Fine tooth blades typically feature a measuring strip on one or both of their ends. The strip allows you to calculate the depth of the cut, thereby improving accuracy.

Plunge Cutting Blades

It could happen that your project involves making broad cuts. A case in point is when you need to install door panels, mount support railings, or install under-step lighting. In such instances, you’d do well to invest in plunge-cutting oscillating multi-tool blades.

Plunge-cutting blades are considerably wide, allowing them to make precise, broad cuts. Like their fine tooth counterparts, these blades are also available in different sizes, depending on the desired size of the cut.

2. Scraping Blades

As the name implies, scraping blades help to scrape debris or residues from surfaces. You could use them to remove concrete residues, wallpapers, and caulk.

Scraping blades may also be helpful in dislodging linoleum. The fact that a multi-tool oscillates pretty fast makes its scraping blades more efficient than using a manual scraper.

Depending on the task, oscillating multi-tool scraper blades can be rigid or non-rigid.

Rigid scraper blades are ideal for heavy-duty scraping tasks like dislodging tiles, while non-rigid blades would best suit light-duty projects like removing wallpapers.

Scraping Blades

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3. Dry Wall Blades

Drywall oscillating multi-tool blades are specifically used for cutting through drywalls.

They’re ideal for projects requiring accurate and broad cuts through concrete walls, especially on construction sites.

You could also use drywall oscillating blades to cut walls through less rough surfaces like wooden panels.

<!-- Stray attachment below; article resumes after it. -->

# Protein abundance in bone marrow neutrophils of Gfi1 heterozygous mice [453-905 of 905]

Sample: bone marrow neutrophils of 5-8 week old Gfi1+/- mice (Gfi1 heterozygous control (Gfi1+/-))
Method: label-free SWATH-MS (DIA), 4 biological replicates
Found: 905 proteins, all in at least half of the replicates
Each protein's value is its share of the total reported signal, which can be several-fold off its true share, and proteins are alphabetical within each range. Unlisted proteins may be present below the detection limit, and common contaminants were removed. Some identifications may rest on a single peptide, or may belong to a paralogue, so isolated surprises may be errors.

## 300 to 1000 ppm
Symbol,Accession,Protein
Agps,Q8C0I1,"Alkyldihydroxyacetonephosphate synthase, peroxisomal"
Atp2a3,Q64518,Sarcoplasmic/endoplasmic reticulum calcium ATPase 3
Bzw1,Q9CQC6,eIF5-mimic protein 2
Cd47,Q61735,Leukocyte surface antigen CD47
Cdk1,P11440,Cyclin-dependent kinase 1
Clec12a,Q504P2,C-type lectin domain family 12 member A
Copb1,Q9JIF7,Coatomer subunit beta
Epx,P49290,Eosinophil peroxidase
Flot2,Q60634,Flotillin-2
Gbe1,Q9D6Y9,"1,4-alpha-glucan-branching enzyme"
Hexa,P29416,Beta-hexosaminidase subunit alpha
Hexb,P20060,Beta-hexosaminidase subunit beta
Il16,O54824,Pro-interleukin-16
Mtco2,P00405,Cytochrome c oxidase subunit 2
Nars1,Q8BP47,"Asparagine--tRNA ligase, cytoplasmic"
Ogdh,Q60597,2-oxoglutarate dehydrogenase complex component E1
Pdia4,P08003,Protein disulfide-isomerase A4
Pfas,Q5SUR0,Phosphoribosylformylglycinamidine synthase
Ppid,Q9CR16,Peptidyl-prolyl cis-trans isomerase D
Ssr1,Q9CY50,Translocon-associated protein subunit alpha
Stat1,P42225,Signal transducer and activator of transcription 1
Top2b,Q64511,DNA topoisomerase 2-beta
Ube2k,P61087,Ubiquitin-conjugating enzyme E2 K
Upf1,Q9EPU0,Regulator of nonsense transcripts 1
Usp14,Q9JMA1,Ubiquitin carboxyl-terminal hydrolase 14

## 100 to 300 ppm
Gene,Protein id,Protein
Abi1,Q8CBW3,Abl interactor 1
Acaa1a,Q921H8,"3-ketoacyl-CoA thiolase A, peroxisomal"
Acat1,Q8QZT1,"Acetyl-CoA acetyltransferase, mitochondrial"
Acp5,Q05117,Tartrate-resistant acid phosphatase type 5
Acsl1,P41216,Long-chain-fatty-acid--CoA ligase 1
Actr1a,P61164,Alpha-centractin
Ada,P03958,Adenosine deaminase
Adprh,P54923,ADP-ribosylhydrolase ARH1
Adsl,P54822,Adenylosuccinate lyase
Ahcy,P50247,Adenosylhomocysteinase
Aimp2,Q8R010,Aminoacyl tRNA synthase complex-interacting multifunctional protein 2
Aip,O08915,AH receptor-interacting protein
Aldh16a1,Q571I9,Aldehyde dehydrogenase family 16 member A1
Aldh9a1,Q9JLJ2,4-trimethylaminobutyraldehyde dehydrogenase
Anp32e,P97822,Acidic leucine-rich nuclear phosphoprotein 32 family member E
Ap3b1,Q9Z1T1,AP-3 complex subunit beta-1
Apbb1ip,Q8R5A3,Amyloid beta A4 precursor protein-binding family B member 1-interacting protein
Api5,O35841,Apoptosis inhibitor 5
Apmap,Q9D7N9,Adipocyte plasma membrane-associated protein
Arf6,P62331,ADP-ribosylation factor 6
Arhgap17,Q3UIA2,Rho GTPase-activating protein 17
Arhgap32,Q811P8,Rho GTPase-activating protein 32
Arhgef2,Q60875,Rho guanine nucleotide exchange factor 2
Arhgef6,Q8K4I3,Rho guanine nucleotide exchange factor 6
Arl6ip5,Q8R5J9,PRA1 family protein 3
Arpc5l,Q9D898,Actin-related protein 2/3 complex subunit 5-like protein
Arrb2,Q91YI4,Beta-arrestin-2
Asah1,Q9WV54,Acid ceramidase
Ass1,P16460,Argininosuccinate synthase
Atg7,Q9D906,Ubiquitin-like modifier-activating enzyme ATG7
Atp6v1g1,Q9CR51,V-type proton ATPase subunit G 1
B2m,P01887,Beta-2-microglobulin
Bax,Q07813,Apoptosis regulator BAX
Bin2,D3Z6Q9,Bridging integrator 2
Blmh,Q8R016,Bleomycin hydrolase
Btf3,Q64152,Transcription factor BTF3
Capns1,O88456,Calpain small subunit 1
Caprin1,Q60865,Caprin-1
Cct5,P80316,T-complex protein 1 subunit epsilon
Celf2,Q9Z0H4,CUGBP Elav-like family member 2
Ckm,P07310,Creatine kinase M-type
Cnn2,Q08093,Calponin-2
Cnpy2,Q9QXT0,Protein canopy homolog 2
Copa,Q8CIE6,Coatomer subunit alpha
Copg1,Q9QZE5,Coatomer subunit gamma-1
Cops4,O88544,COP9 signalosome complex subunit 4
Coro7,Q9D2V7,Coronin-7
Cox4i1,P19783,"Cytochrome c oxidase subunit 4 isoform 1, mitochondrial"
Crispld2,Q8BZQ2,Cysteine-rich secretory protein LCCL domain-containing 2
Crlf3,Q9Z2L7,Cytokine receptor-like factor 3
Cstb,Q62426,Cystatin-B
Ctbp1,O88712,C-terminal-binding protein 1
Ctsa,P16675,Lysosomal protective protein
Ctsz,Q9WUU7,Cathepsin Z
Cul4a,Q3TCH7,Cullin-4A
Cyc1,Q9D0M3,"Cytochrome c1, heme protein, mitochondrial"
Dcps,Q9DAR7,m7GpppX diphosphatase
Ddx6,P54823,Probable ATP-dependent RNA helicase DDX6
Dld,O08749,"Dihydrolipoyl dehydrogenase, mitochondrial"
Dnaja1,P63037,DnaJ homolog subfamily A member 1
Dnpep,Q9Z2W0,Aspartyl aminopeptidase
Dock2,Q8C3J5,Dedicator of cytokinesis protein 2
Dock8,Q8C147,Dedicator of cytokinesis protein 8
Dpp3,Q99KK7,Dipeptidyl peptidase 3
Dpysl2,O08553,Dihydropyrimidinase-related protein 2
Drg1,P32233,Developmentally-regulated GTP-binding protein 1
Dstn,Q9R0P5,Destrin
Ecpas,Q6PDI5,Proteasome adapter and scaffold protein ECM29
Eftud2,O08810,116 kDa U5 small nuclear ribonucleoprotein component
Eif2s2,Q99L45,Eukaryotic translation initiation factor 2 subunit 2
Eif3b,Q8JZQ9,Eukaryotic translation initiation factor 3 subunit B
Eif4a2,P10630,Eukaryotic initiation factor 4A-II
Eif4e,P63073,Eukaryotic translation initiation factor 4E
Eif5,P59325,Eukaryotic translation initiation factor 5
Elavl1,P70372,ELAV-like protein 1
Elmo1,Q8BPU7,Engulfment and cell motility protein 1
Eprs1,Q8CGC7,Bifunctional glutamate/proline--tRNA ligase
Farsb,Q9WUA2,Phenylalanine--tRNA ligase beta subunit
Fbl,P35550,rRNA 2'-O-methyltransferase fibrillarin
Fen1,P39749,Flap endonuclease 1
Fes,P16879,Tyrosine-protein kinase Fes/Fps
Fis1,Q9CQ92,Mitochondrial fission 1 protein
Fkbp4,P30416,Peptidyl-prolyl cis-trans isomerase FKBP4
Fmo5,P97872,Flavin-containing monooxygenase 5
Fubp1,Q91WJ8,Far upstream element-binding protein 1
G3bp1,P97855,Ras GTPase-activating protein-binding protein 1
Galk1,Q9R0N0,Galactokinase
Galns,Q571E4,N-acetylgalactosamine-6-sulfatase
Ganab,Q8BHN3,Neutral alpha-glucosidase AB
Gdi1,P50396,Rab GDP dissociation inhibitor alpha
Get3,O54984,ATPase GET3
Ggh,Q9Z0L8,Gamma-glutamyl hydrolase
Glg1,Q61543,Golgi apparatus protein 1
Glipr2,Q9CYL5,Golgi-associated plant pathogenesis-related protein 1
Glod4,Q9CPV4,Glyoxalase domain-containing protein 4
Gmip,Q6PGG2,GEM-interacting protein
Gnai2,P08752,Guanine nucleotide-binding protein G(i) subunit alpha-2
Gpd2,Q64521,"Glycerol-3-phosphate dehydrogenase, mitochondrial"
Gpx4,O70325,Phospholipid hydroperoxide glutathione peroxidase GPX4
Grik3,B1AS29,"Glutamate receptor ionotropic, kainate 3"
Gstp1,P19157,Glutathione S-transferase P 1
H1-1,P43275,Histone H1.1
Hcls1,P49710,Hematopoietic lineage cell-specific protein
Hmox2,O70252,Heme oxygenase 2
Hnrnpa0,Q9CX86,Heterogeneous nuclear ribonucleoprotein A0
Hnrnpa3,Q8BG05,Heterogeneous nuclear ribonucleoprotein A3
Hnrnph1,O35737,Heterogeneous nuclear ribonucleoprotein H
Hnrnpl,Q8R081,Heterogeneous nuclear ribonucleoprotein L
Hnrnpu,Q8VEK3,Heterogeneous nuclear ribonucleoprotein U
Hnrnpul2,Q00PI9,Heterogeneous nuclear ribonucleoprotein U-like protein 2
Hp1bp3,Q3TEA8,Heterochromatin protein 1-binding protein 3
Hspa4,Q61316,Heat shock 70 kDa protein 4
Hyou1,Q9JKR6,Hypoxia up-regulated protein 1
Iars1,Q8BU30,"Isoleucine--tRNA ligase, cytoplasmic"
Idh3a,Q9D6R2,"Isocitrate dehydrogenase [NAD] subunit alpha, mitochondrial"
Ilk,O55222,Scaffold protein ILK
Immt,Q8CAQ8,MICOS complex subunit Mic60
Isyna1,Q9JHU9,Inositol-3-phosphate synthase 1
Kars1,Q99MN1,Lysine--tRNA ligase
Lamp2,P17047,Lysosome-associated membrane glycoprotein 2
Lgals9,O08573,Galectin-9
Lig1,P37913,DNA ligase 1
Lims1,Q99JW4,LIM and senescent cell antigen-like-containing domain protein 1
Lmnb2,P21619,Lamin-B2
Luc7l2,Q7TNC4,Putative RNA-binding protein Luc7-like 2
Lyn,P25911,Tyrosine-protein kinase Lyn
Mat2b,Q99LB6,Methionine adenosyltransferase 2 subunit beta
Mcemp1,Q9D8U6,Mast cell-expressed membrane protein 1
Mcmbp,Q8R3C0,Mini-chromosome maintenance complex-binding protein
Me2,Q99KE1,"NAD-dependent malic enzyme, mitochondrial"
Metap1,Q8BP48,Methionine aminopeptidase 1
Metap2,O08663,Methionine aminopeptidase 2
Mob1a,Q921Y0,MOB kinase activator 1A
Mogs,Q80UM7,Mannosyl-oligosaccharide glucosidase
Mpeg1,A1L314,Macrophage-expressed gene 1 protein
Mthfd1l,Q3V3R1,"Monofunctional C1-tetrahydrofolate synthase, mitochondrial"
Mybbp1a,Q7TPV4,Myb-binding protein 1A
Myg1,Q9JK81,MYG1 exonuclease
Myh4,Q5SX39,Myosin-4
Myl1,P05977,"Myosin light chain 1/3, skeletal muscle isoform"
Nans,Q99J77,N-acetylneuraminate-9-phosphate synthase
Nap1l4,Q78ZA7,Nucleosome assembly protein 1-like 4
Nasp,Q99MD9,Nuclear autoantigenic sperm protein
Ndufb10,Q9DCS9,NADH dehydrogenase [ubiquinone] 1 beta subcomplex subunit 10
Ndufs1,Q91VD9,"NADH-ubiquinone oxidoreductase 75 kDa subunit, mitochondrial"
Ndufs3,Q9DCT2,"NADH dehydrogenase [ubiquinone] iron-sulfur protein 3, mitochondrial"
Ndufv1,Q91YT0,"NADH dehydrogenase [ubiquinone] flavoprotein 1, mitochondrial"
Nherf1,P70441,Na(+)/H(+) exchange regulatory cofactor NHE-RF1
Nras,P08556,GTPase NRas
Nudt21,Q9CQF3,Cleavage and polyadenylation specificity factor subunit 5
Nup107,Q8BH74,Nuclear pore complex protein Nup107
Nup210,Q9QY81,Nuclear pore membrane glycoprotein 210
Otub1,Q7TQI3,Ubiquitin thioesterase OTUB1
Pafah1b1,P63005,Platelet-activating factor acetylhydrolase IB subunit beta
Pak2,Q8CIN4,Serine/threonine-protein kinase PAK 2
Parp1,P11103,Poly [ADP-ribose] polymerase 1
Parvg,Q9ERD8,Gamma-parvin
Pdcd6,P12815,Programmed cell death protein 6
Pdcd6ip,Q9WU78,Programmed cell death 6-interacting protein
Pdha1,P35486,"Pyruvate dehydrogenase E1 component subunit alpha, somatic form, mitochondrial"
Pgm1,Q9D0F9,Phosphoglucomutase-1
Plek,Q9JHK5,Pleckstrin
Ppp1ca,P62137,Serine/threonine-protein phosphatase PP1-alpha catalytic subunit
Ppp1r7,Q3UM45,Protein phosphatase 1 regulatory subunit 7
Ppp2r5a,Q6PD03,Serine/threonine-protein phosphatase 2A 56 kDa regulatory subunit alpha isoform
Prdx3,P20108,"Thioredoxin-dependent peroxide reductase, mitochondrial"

4. Sanding Blades/Pad

You probably already know you can use manual multi-tools to even out rough edges. But unknown to many people, certain oscillating multi-tools may also help with sanding.

A sanding pad is a critical oscillating multi-tool accessory. The pad lets you remove unwanted bulks from surfaces while prepping for a major project.

However, experts recommend using an oscillating multi-tool sanding pad sparingly. Remember that the tool moves remarkably fast. Therefore, you could easily oversand a surface and inadvertently create undesired dents, forcing you to sand down the rest of the wood to match the new level.

5. Carbide Blades

Carbide blades, known as diamond grit blades, are suitable for heavy-duty tasks like cutting brick and removing grout.

These blades are strong, durable, and considerably rough. Of course, there’s a higher price tag for their more extended durability.

Besides cutting brick and concrete, you could also use diamond grit blades to trim objects like nails, bolts, and screws.

Carbide Blades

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Wrap Up

Understanding the distinct roles of each oscillating multi-tool blade ensures proper equipment usage. But most importantly, it’s important to consider other essential aspects while shopping for an oscillating multi-tool. In the final analysis, you need a quality multi-tool to benefit from its various blades.